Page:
Posted on: 22/10/2020
The US Presidential Election 2020Donald J. Trump Versus Joe Biden
By Jacob M, School Prefect
On Tuesday 3 November, the presidential election will take place. The democratic nominee, Joe Biden, will be competing against the republican nominee, Donald Trump – the current president of the United States of America.
Whichever new leader of the Free World is elected, the victory will cause scepticism and anger against the other side. The current president, Donald Trump, has already created this uncertainty around the authenticity of the vote. Due to the Covid 19 pandemic, voters are increasingly choosing to vote by mail, which has seen a sharp rise. Trump has been extremely vocal in calling the campaign process into question, creating a conspiracy theory against the authentication of the result.
On the other side, the Democrats' distain has grown against Trump, due to his response in tackling Covid-related issues, as well as the response to the Black Lives Matter (BLM) protest, when he refused to speak out against discrimination and systemic racism, which has already created a mass divide in the country. Even in the most recent debate, Trump didn’t refuse to condone white supremacy groups, until he was put under pressure in a recent interview. This, therefore, has created a divided nation, threatening to have an aftermath of protests or riots once the election has taken place. These are unprecedented times.
We can only hope that the Presidential Election will go smoothly and that the winner will have won the right to govern fair and square.
Posted on: 16/10/2020
How Coronavirus has Affected Me and My SchoolThis week’s prefect topic is on the Coronavirus pandemic and its impact on young people.
By Hassan A, School Prefect
It’s strange to think that a year ago, none of us had ever heard of coronavirus. Even until January of this year, there were only vague rumours of a spreading virus in some distant city called Wuhan, in China. Nobody could have imagined how many lives would be lost and how many personal freedoms would be lost.
Within a few months, the virus' reach became much wider than just Wuhan, and as we all know, from March the country was told to: “stay at home, protect the NHS, save lives”. Schools were closing, and it’s fair to say that every student relished lockdown for the first month or so, relaxing at home without any worries. Microsoft Teams sessions were running throughout lockdown, which provided something resembling school lessons, but they were never quite the same. Imprisoned at home for so long, there was only so much to do, and the repetitive routine started to get to us.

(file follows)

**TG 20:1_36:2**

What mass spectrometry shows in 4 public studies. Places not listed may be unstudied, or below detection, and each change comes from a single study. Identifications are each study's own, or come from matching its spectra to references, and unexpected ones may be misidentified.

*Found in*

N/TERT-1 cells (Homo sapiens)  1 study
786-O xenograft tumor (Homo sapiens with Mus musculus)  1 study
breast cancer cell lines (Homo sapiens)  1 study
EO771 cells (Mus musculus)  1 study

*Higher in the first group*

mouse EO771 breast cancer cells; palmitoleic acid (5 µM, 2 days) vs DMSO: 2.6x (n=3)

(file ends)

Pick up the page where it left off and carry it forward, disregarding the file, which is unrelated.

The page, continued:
It wasn’t until lockdown restrictions had eased in mid-June that students were called into school for weekly lessons in class-sized groups. It was a relief for me and many of my friends to be able to get out of the house and see each other again after three long months. I don’t think anybody was ever as glad to go back to school as students this June.
Since September, school has resumed as normal as possible in these strange times. Social distancing and hygiene measures are in place to ensure our safety, and while many students find these precautions cumbersome, they are in place to make sure things don’t get bad enough for us to be sent home again. Above all, I think that’s what we all fear most.
Posted on: 9/10/2020
Mental Health Issues in Young People – Don’t Let Them Suffer in SilenceWeekly Opinion Piece from our Prefect Team:
by Ife A, Lead Prefect
About 1 in 5 young people aged 13 to 19 experience a severe mental health disorder at least once in their lifetime. Over one third of students with a mental health condition, aged between 14 to 21, have the highest dropout rate in education of any disability group, highlighting how many people are not gaining support and are just giving up. They cannot find the help they need.
Mental illness is a very important issue. Lots of people have suffered with mental health conditions, such as bi-polar, or have had a history of depression through their lives, and we are now seeing a large chunk of teenagers who struggle with anxiety or depression. If this issue manifests itself in the classroom, then awareness would increase, meaning more establishments would open for support and treatment.
Mental illness starts in early childhood, becoming a normal way of life for adults who remain untreated. This is why we need to offer help at the early stages of development. We need to spread awareness about teenage depression to put a stop to suffering in silence.
Teenage mental health severely impacts a young person’s ability to succeed at school and, in their day to day live, depression and suicide rates increase if left unexplored. We need to protect our young people to keep them safe, healthy and happy.
Too many teenagers continue to feel alone and suffer. By improving education about teenage mental health we can create awareness and hope. We can save lives.
How can we support our friends in school?
Be friendly with people, even if you don’t know them
Be kind - you never know what people are going through
Go the extra mile - check if someone is okay if they look unhappy and offer a helping hand
Speak to someone in school if you are worried about someone.
World Mental Health Day is on 10th October 2020. Look after your loved ones.
Mental Health Charities
Charity providing support if you have been diagnosed with an anxiety condition.
Phone: 03444 775 774 (Monday to Friday, 9.30am to 5.30pm)
Mental Health Foundation
Provides information and support for anyone with mental health problems or learning disabilities.
Young suicide prevention society.
Phone: HOPElineUK 0800 068 4141 (Monday to Friday, 10am to 5pm and 7pm to 10pm, and 2pm to 5pm on weekends)
Information on child and adolescent mental health. Services for parents and professionals.
Phone: Parents' helpline 0808 802 5544 (Monday to Friday, 9.30am to 4pm)